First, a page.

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Puffballs

Fall 2022 on PEI saw an amazing crop of mushrooms including edible and delicious Puffballs (Calvatia spp.) popping up in places I’ve never noticed them before.

A Puffball (Calvatia sp.)

Puffballs can be found in grassy areas and lawns across the Island. I found these for the first time on my own land in Central PEI. They grow directly from the ground (Photo 1), are solid white throughout (Photo 2), and have a pleasant mushroomy smell. Puffballs can be found individually (as seen here) or in clumps; in either case, where you find one there will usually be more.


The more I learn about and try PEI’s edible fungi, the more I think those bland, anemic things sold as mushrooms in supermarkets are undeserving of the name. Puffballs hold their shape and brown nicely when cooked and don’t give off a lot of water like commercial mushrooms do (Photo 3). The flavour is excellent: mild but meaty, with that umami bomb you want from a fungus. I’m a proud carnivore, but might get by without meat with mushrooms like these.


There’s not much you can confuse for Puffballs, as long as you pay attention. That smooth exterior and solid, featureless white interior are important. Toxic Earthballs (Scleroderma spp.) have a thick, cracked-looking skin (Photo 4) and - although they start out white inside - darken as the mushroom matures (Photo 5). Toxic Amanitas have a ghostly outline of a mushroom inside, while Stinkhorn eggs (Phallus spp. and Mutinus spp., considered edible) have layers of brown and white inside.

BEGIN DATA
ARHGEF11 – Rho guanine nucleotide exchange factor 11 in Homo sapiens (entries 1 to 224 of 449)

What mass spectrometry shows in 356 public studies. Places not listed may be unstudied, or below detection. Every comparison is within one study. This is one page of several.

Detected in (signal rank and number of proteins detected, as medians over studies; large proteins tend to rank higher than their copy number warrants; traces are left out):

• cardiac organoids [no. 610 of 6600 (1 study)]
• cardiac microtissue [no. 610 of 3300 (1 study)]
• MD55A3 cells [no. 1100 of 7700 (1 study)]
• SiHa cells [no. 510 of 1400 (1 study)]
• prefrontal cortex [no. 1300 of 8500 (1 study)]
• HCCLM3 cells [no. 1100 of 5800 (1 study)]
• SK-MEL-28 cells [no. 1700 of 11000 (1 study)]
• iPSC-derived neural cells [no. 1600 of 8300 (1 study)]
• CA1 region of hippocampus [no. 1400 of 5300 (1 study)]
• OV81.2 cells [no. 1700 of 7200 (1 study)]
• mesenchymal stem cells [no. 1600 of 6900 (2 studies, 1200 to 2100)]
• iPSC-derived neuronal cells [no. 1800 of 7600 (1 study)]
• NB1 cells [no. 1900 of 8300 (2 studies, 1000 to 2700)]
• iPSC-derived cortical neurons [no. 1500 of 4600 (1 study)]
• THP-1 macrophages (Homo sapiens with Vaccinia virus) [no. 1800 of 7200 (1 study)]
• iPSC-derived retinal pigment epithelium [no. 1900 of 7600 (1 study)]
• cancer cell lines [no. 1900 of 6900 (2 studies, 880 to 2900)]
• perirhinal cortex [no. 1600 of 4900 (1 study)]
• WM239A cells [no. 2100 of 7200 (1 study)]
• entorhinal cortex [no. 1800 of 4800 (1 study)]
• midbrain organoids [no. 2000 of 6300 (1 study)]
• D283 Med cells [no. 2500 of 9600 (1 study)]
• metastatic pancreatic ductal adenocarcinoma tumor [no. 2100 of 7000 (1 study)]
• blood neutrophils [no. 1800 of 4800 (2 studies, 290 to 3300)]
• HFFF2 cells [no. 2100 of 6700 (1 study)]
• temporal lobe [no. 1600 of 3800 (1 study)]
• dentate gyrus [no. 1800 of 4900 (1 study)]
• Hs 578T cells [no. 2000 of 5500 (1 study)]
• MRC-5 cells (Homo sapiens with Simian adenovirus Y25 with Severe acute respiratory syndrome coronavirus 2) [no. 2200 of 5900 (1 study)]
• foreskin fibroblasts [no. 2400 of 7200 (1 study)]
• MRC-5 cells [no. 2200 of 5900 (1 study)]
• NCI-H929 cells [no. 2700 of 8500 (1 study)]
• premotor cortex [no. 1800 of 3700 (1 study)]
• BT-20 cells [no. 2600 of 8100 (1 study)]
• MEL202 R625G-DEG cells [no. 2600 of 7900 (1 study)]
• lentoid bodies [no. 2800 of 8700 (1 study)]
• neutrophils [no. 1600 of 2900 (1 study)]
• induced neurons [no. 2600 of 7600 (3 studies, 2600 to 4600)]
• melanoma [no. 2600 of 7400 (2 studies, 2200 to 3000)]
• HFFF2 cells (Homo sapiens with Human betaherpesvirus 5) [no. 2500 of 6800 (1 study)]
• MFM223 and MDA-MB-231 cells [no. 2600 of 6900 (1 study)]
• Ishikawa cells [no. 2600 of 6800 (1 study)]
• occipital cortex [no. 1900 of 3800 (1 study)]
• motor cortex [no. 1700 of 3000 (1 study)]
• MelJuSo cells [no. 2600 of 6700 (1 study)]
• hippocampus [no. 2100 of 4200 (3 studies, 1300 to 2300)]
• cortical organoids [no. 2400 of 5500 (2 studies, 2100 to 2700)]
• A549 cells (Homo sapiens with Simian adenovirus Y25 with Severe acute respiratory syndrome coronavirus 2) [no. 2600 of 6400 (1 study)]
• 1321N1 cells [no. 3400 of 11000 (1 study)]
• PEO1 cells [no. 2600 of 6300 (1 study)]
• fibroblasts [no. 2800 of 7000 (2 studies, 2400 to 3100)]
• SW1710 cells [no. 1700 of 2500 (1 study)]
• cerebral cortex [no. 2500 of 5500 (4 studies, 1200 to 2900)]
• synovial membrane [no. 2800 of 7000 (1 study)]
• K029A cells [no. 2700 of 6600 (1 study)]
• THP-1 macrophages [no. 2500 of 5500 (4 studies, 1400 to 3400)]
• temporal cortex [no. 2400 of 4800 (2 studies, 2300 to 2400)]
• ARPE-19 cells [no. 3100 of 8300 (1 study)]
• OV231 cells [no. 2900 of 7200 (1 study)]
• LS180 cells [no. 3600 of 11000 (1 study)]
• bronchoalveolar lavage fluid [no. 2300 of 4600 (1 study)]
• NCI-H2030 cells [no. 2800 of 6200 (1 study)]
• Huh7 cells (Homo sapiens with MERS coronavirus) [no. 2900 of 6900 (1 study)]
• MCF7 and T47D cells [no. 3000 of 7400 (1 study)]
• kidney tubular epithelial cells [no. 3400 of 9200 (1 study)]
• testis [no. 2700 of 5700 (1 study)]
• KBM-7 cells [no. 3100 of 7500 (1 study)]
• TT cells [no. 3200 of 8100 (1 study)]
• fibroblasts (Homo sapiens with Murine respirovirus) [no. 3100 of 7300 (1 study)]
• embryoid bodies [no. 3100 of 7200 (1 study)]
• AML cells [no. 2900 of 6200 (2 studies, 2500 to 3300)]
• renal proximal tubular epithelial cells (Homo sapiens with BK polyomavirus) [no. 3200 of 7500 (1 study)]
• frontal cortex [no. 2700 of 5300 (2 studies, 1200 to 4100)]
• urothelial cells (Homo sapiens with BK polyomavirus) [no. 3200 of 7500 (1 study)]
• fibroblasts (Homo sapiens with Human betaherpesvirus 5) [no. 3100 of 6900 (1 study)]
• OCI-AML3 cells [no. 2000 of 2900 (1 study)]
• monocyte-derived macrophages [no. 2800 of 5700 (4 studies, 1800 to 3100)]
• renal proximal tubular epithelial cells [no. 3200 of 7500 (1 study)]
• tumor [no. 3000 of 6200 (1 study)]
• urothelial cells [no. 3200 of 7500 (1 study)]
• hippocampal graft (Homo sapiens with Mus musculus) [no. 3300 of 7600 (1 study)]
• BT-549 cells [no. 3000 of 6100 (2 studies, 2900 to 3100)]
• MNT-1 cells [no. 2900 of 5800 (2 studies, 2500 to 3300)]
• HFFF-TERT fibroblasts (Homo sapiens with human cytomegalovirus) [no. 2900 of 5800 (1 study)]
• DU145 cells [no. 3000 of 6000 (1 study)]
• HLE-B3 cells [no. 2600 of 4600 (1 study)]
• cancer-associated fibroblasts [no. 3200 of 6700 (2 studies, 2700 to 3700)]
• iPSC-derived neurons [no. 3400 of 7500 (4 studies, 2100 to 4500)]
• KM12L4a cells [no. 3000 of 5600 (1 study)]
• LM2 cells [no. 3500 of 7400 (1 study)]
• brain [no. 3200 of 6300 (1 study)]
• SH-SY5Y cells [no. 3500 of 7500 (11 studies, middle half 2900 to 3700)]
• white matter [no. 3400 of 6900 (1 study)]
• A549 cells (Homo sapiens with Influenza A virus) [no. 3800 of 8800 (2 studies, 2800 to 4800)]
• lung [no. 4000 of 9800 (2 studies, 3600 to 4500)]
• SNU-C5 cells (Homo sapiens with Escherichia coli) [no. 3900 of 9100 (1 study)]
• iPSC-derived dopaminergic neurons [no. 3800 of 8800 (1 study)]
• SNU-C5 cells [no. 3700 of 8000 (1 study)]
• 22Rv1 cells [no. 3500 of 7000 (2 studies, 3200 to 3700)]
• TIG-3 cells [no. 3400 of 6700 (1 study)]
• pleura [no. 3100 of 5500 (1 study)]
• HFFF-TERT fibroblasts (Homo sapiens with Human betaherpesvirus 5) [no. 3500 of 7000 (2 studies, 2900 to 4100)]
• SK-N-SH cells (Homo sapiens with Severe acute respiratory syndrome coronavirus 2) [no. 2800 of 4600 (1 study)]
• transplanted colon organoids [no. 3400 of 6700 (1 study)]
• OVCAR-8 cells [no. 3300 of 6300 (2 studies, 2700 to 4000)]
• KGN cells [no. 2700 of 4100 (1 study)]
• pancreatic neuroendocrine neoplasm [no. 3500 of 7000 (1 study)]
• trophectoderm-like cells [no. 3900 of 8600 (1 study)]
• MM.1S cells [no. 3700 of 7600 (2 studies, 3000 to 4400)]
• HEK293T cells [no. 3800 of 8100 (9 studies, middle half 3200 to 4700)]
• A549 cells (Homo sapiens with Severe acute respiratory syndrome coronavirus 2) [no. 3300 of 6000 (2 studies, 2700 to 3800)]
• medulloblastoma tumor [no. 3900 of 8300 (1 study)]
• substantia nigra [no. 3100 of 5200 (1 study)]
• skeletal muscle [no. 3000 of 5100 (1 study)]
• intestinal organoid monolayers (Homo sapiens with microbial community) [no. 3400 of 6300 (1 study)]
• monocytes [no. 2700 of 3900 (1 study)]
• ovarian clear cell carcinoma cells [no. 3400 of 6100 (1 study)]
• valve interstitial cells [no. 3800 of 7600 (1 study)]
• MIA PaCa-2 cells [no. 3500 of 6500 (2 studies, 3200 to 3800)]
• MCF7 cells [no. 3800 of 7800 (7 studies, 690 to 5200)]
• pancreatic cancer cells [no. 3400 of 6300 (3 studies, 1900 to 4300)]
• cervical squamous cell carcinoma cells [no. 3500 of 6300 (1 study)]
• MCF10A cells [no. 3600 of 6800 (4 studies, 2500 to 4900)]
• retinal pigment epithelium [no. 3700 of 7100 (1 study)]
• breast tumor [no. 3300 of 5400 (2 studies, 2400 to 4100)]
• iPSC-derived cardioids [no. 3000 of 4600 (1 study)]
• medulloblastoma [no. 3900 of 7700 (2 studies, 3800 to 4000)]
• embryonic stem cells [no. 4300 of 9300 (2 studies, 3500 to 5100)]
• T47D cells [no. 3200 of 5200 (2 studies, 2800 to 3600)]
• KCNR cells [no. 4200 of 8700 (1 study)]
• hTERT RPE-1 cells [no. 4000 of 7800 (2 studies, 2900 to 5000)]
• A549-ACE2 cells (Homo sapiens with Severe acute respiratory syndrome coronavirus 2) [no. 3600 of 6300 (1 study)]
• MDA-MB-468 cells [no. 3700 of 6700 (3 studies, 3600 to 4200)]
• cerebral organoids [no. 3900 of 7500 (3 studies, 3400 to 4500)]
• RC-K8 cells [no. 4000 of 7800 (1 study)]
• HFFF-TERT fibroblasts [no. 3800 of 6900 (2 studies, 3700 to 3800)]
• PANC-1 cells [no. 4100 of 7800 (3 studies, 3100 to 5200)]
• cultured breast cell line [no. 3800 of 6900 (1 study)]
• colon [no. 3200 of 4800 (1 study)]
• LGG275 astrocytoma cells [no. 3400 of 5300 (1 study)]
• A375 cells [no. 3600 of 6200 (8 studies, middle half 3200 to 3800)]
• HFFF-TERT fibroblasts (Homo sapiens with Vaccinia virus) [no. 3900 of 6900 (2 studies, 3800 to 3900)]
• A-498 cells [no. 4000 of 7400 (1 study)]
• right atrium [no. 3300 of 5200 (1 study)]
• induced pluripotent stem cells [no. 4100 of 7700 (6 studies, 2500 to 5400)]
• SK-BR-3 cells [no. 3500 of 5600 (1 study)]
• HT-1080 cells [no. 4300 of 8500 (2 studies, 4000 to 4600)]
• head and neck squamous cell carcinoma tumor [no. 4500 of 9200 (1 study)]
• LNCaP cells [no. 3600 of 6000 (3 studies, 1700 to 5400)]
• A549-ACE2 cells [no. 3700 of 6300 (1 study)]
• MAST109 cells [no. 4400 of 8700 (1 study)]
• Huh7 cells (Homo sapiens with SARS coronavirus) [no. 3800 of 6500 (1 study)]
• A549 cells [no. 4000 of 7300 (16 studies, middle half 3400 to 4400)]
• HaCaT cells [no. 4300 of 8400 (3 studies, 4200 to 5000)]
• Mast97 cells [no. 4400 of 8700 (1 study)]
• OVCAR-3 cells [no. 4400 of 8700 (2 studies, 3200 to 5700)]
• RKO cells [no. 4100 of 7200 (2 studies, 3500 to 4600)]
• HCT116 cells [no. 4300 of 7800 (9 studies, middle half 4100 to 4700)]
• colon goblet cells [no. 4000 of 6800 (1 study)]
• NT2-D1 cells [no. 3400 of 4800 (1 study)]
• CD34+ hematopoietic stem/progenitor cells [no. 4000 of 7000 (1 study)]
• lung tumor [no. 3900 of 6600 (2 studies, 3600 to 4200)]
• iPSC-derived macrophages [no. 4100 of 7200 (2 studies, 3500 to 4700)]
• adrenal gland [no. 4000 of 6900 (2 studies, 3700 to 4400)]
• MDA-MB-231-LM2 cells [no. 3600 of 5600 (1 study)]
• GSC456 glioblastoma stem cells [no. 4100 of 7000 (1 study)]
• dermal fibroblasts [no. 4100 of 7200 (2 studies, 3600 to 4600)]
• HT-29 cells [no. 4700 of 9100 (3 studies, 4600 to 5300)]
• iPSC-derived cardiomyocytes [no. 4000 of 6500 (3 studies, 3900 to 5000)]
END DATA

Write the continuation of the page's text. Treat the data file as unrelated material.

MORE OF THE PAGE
Earthball (Scleroderma sp). Not a Puffball and NOT edible.

Unlike Puffballs, Earthballs are dark inside and have a thick skin.

I am *not* a mushroom expert, but have been foraging our common, easy-to-identify species for a few years. I often hear from people who are afraid of wild mushrooms, knowing some are toxic. As a botanist, I’m betting we have more toxic wild plants than toxic wild fungi, including some plants that can kill you in very unpleasant ways. Additionally, no mushroom can harm you unless you ingest it. Handling any mushroom is perfectly safe, but we have plants that can cut, burn or sting you with just a touch.


I don’t want you to fear wild plants, but please don’t fear wild mushrooms either. If you learn about PEI’s cool fungi you’ll enter a fascinating world that includes some culinary delights!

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